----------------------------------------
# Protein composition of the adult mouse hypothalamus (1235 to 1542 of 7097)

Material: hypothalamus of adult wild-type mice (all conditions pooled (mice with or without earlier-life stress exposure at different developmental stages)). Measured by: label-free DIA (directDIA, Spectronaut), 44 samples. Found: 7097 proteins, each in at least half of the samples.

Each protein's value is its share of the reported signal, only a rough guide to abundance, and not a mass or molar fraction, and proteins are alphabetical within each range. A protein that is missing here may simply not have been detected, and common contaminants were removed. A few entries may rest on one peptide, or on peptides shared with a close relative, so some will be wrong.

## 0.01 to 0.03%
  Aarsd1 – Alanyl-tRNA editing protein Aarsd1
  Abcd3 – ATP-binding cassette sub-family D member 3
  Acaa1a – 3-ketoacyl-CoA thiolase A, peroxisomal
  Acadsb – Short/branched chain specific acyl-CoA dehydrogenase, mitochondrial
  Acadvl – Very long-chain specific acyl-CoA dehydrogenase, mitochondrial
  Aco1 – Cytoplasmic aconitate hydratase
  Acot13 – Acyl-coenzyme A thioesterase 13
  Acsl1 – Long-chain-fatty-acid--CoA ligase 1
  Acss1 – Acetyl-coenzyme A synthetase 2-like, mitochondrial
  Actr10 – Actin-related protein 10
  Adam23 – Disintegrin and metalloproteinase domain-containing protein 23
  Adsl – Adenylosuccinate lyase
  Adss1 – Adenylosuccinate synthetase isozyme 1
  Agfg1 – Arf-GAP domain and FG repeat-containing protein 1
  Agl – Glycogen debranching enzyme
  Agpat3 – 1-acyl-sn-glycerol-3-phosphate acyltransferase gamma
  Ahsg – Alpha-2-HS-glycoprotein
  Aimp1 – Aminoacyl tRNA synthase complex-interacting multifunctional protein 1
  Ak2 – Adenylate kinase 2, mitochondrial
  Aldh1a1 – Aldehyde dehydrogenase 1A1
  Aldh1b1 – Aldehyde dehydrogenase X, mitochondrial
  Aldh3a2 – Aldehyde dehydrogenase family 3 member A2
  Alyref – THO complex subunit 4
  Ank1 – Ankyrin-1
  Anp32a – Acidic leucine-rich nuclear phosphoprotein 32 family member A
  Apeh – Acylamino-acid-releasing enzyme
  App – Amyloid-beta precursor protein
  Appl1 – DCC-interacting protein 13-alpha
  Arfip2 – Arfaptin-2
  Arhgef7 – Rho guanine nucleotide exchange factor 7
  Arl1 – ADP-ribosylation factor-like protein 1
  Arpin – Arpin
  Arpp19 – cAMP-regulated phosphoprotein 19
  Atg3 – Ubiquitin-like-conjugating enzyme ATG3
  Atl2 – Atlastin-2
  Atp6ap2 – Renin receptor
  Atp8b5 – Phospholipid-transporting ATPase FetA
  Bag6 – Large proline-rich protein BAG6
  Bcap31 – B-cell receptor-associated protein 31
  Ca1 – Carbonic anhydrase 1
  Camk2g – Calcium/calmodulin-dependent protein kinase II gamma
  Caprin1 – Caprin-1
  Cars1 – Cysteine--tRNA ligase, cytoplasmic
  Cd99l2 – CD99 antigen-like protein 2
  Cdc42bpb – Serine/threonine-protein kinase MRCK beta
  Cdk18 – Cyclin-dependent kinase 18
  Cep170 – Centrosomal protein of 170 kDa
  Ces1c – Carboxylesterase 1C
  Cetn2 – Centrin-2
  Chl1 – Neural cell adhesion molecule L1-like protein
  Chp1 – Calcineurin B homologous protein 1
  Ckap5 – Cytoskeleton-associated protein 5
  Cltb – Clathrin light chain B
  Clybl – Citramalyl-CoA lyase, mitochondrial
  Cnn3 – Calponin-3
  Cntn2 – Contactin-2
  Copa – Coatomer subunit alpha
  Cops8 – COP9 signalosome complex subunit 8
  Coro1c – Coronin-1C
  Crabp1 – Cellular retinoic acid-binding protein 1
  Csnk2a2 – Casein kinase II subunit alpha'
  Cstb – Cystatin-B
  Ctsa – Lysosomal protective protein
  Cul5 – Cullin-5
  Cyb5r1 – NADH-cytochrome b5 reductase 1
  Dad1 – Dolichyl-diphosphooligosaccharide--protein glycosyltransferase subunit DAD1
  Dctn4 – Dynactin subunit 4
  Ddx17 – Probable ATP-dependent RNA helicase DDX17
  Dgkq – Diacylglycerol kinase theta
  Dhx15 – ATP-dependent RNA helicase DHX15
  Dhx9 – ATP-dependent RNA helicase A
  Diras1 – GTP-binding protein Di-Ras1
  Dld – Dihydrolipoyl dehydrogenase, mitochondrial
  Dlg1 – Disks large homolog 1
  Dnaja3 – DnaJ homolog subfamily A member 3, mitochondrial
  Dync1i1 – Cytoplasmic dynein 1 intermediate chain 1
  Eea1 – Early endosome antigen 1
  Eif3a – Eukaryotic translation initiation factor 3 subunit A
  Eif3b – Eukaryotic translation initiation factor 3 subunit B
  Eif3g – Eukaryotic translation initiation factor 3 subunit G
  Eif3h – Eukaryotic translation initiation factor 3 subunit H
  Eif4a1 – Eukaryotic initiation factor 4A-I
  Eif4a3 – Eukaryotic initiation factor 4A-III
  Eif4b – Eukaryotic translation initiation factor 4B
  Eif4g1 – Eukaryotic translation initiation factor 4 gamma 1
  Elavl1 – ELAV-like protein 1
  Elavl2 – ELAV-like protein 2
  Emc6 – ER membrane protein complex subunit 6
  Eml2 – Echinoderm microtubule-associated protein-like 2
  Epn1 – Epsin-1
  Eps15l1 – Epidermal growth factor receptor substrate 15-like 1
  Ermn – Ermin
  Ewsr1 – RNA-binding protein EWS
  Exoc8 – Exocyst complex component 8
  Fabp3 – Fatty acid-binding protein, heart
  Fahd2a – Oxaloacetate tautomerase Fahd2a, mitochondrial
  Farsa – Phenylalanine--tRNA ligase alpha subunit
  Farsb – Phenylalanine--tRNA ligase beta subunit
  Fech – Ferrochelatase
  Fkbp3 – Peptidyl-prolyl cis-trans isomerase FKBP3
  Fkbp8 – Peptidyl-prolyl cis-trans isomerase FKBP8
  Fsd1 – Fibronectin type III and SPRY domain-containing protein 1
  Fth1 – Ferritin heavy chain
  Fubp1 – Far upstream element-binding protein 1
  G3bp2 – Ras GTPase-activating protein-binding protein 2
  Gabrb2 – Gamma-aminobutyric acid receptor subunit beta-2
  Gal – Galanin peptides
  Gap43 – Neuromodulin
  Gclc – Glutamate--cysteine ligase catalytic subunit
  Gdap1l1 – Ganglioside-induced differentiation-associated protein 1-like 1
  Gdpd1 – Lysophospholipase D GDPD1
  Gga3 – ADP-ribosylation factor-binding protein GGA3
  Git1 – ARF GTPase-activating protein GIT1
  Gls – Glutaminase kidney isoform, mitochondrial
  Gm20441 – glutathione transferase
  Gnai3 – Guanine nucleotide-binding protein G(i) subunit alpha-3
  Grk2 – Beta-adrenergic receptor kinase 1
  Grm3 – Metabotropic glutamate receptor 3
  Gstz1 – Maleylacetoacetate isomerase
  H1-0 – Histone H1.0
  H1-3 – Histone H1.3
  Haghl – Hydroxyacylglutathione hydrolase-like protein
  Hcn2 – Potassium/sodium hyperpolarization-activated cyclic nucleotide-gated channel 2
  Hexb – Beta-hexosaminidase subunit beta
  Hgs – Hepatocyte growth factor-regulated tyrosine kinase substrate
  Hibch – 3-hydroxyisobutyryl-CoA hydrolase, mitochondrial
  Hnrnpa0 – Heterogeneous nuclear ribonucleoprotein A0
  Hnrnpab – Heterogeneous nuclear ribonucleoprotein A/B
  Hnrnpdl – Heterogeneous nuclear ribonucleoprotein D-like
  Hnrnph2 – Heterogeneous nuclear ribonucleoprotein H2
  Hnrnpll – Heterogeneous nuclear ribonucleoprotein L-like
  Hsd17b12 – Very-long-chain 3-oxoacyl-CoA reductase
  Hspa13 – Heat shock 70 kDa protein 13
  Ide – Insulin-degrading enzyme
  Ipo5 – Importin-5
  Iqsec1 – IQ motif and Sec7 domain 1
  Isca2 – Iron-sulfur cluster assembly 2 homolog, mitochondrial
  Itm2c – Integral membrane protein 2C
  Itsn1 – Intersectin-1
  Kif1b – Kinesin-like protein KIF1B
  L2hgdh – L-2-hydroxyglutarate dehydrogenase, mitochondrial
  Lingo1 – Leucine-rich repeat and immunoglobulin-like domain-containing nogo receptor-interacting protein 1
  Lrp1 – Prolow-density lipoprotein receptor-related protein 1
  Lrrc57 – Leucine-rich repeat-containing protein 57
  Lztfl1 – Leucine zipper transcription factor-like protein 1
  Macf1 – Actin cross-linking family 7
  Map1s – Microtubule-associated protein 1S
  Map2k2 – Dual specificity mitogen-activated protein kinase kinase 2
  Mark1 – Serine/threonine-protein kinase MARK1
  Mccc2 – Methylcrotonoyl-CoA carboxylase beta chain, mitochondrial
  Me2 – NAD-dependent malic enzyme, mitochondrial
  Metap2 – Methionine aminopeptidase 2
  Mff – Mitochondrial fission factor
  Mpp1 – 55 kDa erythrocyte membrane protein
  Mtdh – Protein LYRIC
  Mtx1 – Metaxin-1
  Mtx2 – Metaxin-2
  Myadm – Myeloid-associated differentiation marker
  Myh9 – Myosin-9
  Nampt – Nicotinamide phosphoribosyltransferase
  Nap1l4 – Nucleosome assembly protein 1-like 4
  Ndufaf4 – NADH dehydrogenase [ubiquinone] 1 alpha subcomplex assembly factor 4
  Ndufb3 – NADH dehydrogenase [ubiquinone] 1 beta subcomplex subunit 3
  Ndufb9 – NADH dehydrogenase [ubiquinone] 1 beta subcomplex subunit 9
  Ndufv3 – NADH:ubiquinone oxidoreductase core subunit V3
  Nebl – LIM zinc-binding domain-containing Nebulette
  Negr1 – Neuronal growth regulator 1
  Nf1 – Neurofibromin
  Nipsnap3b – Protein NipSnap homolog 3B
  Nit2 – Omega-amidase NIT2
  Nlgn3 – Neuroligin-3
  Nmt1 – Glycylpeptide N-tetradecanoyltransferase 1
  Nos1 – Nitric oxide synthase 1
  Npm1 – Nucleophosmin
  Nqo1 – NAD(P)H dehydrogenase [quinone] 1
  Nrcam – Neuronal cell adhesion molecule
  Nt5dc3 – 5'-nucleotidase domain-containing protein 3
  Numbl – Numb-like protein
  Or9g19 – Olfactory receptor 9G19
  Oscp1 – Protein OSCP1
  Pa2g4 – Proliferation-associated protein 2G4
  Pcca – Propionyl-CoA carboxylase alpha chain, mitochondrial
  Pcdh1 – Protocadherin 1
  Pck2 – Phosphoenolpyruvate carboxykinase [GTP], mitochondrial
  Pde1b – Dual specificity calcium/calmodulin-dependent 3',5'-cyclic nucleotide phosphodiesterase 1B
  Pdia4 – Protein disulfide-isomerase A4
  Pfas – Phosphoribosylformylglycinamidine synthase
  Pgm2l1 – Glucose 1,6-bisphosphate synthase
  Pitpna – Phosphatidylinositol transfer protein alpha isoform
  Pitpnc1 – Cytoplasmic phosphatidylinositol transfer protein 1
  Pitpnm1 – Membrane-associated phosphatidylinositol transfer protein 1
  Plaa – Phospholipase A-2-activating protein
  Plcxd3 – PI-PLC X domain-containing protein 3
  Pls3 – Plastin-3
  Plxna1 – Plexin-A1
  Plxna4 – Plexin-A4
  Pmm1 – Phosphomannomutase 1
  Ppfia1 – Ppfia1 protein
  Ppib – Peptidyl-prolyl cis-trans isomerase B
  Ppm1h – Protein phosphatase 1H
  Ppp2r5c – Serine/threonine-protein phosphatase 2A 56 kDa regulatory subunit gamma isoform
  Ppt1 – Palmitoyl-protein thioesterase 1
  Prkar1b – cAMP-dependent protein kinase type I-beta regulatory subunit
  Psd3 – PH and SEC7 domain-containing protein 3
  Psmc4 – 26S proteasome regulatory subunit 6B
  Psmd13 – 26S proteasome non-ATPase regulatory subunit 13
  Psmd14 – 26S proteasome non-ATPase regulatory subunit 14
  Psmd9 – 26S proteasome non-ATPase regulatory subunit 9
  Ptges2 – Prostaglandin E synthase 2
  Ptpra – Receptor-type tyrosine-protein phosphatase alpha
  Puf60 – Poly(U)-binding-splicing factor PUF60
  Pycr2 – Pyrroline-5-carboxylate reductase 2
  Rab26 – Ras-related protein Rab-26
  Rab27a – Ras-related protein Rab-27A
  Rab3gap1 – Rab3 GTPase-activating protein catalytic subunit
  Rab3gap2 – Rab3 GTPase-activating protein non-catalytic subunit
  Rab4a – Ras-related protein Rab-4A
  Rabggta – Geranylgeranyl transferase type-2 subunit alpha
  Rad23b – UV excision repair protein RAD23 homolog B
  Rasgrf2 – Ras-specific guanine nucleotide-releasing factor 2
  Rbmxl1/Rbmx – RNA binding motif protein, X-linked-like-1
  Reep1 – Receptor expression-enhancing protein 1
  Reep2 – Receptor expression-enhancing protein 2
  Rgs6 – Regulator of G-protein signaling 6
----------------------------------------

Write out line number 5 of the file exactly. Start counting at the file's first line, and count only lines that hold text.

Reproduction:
  Aarsd1 – Alanyl-tRNA editing protein Aarsd1